NED: when do you stop treatment - 1256794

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fionam
NED: when do you stop treatment - 1256794

HI
My Husband: DAvid, Dx in dec 2011 with stage 4 adenoca, ALK +, with 27mm lesion and pleural effusion.
treated with 4 cycles CArboplat/Alimta/Avastin with some shrinkage.
Another year of maintenance with Alimta/Avastin, with continued shrinkage
Today's scan : "scarring at site of previous spiculated mass. No current evidence of neoplasia."

Apart from praising God for a miracle, what are the implications?

Do we continue maintenance therapy?
or just Alimta?
or just Avastin?
if so for how long?
how often would you get scans done
If/when reoccurence would we need to rebiopsy?

thanks

certain spring
Reply To: NED: when do you stop treatment

This does not even approach an answer - just wanted to say hurrah for your husband and his amazing results.

Dr West
Reply To: NED: when do you stop treatment

As certain spring said, congratulations: this is a great problem to have. However, there's no evidence to answer such a question. My approach is to ask what is the least treatment needed to control the disease. This could include any of the following options:

1) taking a break from all treatment and jumping back in at some point when progression is seen.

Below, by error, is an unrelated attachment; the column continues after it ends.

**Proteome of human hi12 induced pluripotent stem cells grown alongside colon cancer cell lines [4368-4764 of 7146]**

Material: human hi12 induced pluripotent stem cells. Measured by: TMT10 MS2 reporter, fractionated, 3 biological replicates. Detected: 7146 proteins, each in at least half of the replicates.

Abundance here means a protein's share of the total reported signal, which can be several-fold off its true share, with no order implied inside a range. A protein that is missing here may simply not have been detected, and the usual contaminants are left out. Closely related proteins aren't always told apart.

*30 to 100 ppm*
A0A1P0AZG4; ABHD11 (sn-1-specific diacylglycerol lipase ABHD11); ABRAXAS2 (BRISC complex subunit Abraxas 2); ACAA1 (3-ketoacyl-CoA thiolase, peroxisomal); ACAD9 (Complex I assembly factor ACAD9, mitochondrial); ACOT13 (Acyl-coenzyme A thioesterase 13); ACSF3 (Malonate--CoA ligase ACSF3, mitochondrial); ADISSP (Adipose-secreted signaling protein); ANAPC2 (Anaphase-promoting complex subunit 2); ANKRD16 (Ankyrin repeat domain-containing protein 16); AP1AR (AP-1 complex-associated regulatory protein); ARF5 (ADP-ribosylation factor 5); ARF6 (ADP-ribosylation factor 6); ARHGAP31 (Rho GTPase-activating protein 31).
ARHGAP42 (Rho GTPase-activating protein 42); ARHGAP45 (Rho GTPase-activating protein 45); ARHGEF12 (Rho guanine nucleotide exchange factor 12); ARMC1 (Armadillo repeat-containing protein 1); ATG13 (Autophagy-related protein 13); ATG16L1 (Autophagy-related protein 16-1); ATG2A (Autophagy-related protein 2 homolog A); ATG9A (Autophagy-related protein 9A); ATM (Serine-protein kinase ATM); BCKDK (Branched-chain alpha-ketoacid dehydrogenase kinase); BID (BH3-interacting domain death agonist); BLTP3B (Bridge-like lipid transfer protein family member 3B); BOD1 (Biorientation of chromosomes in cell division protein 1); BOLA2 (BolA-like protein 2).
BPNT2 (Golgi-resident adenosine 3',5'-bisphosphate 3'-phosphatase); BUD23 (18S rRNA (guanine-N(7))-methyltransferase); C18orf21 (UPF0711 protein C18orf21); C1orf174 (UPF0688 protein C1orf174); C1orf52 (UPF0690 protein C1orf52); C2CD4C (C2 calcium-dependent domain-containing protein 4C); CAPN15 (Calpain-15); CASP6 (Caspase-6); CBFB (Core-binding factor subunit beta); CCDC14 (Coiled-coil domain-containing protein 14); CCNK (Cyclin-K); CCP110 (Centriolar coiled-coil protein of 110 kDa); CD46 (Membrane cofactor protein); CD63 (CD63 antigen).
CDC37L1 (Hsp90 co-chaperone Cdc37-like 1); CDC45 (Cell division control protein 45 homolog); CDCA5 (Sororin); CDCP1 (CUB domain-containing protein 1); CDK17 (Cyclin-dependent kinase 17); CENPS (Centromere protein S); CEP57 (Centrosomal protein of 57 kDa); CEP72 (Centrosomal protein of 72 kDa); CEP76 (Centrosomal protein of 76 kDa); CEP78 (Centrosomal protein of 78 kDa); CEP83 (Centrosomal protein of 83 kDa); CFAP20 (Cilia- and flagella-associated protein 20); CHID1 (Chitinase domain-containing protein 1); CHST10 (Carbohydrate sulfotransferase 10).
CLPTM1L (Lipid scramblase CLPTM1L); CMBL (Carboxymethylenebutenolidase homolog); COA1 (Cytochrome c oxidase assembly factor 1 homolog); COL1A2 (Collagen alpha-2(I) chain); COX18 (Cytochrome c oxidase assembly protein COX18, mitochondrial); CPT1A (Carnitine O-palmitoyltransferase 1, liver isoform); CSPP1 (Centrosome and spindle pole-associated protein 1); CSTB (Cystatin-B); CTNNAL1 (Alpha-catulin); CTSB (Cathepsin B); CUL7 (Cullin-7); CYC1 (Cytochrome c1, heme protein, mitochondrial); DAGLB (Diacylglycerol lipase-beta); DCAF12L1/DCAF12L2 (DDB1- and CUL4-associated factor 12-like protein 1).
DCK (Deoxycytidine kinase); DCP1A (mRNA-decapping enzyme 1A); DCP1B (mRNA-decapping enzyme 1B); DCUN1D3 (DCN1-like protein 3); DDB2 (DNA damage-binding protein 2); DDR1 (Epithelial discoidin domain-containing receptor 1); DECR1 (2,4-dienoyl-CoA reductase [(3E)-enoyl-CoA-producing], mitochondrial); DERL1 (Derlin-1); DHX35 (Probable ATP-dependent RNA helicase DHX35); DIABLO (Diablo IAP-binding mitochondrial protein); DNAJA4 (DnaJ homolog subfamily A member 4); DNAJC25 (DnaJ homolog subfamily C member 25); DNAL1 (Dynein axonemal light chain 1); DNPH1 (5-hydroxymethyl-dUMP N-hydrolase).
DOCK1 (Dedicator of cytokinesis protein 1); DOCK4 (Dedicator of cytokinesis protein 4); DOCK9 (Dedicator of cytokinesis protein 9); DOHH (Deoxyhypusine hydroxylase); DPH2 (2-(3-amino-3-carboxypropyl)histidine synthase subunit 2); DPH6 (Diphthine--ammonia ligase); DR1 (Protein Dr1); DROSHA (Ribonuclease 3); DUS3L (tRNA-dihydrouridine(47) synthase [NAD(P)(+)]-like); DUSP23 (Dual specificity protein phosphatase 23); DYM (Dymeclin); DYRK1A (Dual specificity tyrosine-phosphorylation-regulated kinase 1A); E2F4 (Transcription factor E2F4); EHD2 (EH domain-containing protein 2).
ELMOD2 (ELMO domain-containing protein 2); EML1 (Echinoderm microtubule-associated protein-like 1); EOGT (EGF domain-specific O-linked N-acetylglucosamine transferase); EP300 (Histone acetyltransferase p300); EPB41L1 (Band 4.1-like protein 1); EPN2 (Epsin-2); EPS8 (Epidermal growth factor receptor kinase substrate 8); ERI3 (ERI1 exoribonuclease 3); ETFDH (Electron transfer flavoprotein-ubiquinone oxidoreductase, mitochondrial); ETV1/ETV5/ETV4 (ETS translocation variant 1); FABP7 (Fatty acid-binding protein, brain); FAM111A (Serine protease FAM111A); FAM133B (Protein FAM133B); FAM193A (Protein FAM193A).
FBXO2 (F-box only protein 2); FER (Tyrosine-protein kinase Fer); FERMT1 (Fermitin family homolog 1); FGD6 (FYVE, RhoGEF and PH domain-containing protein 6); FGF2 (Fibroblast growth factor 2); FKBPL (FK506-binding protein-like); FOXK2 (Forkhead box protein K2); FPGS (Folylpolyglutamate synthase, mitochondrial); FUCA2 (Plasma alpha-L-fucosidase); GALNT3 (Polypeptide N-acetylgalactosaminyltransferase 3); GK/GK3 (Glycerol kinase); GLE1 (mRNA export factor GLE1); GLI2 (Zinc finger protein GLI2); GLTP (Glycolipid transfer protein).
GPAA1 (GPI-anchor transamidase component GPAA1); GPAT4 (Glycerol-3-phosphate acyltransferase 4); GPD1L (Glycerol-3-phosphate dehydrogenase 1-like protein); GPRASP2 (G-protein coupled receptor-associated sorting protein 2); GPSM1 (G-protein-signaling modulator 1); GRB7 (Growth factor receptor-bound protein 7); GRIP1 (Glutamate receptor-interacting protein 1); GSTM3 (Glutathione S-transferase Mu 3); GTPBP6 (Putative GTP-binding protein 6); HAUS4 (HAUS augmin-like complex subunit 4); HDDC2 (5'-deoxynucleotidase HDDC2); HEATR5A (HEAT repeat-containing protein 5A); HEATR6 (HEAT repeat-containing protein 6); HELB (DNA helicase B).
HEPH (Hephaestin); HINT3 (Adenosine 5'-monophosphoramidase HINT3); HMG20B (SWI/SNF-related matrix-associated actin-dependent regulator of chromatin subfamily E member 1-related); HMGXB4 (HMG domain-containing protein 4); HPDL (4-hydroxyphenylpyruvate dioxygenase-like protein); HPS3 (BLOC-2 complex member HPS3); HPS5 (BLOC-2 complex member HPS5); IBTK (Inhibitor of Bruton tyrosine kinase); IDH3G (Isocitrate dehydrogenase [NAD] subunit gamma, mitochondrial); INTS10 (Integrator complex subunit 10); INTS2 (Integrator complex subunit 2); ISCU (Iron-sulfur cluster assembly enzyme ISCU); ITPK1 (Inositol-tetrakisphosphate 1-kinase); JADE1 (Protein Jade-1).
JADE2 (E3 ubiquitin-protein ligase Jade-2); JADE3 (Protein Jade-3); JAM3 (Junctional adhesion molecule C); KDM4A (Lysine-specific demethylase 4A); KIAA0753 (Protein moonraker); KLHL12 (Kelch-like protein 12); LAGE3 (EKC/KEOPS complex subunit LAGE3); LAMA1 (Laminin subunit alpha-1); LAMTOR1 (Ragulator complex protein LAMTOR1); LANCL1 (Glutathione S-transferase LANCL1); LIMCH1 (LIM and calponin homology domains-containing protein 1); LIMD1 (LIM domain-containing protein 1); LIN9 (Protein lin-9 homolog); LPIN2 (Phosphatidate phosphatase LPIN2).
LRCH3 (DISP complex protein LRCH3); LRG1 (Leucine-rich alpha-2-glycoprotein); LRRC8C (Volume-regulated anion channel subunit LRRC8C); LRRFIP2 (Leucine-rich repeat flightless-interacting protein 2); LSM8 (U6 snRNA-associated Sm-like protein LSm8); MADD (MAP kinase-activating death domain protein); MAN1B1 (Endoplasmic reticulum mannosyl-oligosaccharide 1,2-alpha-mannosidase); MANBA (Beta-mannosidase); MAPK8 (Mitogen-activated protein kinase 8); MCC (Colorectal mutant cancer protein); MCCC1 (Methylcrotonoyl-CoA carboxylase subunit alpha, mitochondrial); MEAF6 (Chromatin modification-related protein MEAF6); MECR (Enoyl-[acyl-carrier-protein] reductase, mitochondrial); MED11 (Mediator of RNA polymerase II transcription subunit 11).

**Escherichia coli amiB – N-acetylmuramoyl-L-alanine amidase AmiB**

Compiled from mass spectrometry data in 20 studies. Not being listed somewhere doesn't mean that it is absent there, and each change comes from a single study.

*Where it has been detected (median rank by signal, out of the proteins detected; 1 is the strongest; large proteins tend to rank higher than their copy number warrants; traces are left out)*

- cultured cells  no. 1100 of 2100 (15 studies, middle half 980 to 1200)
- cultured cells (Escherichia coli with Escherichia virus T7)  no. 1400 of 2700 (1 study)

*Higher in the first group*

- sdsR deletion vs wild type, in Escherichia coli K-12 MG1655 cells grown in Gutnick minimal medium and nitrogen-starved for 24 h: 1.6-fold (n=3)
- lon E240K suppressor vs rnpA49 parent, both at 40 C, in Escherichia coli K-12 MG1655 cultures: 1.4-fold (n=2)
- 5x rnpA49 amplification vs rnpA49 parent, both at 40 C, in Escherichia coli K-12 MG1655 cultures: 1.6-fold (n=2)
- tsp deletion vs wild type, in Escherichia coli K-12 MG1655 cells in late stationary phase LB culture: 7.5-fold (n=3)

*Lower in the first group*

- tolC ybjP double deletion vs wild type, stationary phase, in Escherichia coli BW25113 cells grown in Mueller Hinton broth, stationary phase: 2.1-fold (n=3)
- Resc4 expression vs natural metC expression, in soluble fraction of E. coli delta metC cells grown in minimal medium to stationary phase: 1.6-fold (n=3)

2) dropping either agent and continuing with just one. I would say that there is more evidence of the value of ongoing Alimta (pemetrexed) than Avastin.

3) Continuing treatment on a less frequent schedule, such as every few weeks.

While there is no evidence to support any one of these ideas over another, there is reason to be wary about longitudinal side effects of years of these treatments, as very few patients on maintenance therapy trials have been followed this far out, and there could be side effect issues that emerge from years of ongoing therapy. Without any actual evidence to favor any choice over another, it's not possible to make a clear recommendation -- I individualize it to the patient and their own preferences and issues.

I typically do scans at least every 3-4 months while a patient is on ongoing chemotherapy. The longer someone goes while doing well, the more confident you can be that things aren't going to worsen quickly. But if you think someone needs ongoing treatment, I think that pretty much means that you also feel they need their disease monitored at least every 4 months. One exception would be an oral targeted therapy like Tarceva (erlotinib) or XALKORI (crizotinib), in which I may feel comfortable with patients doing very well on these for a year or more and may favor scans on an every 6 month basis, but I favor pretty regular scans if you're giving someone chemo in this setting.

As for biopsy, I can't see a value in it in this setting. If it was stage IV, you'd have to presume that there's still at least microscopic disease somewhere.

Good luck.

-Dr. West

+++++++++++++++++++++++++
Dr. Howard (Jack) West
Associate Clinical Professor
Medical Oncology
City of Hope Cancer Center
Duarte, CA

Founder & President
Global Resource for Advancing
Cancer Education